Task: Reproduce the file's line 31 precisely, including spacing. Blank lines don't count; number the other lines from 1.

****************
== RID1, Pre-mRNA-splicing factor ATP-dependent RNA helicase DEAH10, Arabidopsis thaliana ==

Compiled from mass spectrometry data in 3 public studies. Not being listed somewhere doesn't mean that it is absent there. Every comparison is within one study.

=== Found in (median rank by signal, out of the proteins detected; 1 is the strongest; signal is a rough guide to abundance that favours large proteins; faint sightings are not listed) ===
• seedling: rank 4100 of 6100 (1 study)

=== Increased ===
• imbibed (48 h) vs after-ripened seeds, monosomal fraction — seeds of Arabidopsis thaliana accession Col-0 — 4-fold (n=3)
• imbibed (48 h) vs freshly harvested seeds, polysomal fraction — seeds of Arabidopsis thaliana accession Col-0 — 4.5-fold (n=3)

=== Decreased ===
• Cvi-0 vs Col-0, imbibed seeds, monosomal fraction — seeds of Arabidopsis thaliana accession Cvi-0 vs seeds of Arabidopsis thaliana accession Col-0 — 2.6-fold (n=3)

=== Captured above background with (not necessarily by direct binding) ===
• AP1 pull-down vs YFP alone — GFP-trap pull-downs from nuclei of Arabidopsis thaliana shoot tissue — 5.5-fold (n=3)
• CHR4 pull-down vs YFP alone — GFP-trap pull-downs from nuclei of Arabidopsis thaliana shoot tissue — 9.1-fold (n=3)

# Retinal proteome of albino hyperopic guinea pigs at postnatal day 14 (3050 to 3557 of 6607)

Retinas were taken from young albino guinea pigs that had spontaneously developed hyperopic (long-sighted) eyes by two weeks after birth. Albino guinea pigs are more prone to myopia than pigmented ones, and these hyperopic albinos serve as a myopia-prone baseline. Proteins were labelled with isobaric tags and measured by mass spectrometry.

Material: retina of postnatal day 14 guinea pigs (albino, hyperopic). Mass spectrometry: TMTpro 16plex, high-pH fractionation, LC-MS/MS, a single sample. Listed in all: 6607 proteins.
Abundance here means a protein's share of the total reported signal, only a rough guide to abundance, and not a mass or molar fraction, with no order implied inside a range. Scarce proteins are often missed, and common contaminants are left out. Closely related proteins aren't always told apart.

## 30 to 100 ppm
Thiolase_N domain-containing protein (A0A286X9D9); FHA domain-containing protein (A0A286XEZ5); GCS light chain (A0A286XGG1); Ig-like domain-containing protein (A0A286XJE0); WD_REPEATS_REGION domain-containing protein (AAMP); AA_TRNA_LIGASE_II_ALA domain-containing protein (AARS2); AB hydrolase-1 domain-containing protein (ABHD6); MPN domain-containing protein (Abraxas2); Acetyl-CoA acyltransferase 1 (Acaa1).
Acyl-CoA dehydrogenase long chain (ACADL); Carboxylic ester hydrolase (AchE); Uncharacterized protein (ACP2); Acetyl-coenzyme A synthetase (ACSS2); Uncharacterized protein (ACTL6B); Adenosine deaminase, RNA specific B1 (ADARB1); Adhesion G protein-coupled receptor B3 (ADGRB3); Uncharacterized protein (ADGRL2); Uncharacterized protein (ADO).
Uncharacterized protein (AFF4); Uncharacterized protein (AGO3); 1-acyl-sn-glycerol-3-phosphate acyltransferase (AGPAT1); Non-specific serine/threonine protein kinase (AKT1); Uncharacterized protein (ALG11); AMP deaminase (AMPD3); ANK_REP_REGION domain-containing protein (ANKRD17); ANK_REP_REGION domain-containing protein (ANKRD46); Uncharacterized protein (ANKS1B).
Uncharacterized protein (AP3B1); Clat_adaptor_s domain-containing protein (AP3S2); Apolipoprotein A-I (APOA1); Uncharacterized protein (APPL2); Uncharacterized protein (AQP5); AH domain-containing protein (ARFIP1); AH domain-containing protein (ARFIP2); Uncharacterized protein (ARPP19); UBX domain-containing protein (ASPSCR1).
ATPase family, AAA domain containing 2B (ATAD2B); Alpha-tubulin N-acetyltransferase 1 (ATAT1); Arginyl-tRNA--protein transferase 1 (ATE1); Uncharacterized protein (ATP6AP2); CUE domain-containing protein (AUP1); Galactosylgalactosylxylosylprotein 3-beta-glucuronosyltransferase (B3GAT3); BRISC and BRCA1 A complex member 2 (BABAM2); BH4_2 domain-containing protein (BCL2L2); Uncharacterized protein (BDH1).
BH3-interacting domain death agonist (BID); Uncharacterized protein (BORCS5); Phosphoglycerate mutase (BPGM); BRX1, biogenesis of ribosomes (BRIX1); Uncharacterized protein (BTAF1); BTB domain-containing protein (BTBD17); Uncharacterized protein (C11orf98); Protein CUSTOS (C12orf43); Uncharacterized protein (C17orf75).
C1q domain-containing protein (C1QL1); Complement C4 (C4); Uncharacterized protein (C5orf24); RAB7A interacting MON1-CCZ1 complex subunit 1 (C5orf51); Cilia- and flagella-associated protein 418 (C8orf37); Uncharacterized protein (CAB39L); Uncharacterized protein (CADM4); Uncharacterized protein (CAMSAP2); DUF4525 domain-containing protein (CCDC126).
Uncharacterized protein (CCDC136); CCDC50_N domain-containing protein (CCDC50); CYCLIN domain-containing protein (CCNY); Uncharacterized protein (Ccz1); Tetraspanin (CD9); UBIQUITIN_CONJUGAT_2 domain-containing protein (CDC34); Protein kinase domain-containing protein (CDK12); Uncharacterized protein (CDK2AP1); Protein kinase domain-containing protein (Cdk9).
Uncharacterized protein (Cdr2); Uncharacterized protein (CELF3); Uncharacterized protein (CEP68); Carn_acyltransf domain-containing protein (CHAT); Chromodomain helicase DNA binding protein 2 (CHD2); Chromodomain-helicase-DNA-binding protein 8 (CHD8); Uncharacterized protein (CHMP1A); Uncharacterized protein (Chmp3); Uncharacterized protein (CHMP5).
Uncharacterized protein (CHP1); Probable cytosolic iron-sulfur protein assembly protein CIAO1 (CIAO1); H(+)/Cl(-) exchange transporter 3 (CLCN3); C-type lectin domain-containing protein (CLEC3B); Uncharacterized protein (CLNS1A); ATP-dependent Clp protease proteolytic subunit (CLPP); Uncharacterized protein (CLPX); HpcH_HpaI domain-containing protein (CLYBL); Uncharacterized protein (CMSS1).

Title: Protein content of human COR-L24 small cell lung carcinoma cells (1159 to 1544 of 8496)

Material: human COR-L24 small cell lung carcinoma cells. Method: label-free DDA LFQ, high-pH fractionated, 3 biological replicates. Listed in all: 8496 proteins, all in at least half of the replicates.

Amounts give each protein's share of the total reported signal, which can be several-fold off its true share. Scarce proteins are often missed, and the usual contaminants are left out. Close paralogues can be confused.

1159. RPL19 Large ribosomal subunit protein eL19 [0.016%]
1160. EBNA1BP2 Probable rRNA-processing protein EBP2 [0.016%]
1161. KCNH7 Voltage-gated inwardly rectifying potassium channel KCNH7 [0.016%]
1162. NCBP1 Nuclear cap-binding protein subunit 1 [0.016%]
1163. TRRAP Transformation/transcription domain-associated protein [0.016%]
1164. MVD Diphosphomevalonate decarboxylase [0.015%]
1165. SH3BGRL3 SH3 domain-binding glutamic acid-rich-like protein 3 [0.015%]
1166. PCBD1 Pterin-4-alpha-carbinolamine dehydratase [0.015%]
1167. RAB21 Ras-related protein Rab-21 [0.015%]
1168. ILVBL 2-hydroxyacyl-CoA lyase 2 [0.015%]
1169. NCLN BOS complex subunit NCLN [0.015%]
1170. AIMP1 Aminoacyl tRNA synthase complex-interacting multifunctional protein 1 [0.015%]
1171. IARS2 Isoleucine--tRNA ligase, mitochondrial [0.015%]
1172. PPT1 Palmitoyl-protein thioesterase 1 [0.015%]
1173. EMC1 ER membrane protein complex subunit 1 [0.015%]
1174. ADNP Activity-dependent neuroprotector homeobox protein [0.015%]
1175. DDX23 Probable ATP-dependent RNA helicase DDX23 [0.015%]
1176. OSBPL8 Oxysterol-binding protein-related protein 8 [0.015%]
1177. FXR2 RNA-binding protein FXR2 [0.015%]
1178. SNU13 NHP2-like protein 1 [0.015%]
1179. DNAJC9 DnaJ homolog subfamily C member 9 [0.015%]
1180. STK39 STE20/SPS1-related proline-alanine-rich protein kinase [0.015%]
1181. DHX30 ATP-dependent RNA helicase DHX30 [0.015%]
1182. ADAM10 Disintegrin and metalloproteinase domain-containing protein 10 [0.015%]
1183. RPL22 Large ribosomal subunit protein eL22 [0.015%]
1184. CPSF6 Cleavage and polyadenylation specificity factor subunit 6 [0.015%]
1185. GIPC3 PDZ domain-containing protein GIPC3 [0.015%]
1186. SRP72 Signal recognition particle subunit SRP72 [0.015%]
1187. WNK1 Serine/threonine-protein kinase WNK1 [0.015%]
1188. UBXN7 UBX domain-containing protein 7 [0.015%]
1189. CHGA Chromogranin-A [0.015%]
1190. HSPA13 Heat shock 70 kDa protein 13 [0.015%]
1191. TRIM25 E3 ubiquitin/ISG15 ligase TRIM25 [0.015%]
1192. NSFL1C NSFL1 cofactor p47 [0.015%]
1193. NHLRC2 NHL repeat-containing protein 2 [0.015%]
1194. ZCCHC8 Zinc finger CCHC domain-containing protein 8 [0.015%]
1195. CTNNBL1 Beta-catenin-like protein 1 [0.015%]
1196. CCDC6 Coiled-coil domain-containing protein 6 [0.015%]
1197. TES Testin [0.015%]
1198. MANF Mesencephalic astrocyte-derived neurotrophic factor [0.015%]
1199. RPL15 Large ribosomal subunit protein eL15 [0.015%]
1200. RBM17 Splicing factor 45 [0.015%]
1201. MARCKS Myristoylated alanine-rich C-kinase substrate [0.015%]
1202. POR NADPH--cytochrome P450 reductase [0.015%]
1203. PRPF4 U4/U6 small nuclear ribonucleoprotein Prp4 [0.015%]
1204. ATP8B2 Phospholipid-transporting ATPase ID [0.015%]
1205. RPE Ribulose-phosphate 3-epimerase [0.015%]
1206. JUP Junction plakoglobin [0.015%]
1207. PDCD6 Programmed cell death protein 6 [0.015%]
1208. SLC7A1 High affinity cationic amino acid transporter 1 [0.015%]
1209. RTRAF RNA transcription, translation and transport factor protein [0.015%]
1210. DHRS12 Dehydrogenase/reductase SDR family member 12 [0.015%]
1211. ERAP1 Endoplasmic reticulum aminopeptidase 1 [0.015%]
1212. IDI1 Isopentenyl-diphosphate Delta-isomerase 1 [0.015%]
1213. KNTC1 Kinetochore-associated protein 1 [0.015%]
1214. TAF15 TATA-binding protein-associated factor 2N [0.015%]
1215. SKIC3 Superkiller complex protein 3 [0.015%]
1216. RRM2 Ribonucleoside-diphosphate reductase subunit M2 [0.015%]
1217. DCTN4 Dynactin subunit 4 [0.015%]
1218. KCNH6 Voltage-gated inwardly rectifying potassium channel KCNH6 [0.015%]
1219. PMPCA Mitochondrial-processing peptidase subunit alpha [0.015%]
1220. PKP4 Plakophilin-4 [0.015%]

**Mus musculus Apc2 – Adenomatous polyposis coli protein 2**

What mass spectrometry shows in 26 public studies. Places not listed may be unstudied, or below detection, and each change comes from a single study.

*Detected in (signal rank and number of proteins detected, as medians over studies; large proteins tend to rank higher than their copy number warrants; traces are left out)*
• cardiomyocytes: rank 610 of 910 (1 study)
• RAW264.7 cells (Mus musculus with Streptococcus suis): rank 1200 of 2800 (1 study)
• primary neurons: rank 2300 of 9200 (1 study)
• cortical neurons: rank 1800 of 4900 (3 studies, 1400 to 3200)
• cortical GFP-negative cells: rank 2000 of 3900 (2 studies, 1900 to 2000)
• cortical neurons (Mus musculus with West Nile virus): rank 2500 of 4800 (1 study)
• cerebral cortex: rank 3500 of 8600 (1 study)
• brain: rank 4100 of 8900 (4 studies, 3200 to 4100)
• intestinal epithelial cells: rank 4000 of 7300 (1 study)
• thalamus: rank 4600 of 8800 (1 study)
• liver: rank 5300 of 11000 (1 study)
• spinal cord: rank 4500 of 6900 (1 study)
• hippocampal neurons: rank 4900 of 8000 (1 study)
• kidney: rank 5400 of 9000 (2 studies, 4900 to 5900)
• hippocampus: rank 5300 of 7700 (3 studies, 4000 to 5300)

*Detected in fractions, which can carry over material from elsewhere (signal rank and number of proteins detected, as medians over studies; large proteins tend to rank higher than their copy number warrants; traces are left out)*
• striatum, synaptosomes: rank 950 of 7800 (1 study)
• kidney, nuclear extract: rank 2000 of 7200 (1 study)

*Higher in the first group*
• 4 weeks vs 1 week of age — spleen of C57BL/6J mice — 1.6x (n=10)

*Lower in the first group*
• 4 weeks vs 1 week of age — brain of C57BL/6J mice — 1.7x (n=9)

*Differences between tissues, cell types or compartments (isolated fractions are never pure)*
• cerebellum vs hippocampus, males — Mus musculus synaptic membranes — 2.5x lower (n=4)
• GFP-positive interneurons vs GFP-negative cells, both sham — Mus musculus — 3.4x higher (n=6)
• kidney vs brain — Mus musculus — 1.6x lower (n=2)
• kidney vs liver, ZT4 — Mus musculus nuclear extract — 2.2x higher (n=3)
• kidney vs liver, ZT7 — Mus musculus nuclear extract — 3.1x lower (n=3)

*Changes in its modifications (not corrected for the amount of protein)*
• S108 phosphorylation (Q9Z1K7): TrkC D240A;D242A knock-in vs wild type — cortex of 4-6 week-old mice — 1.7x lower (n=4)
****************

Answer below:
1159. RPL19 Large ribosomal subunit protein eL19 [0.016%]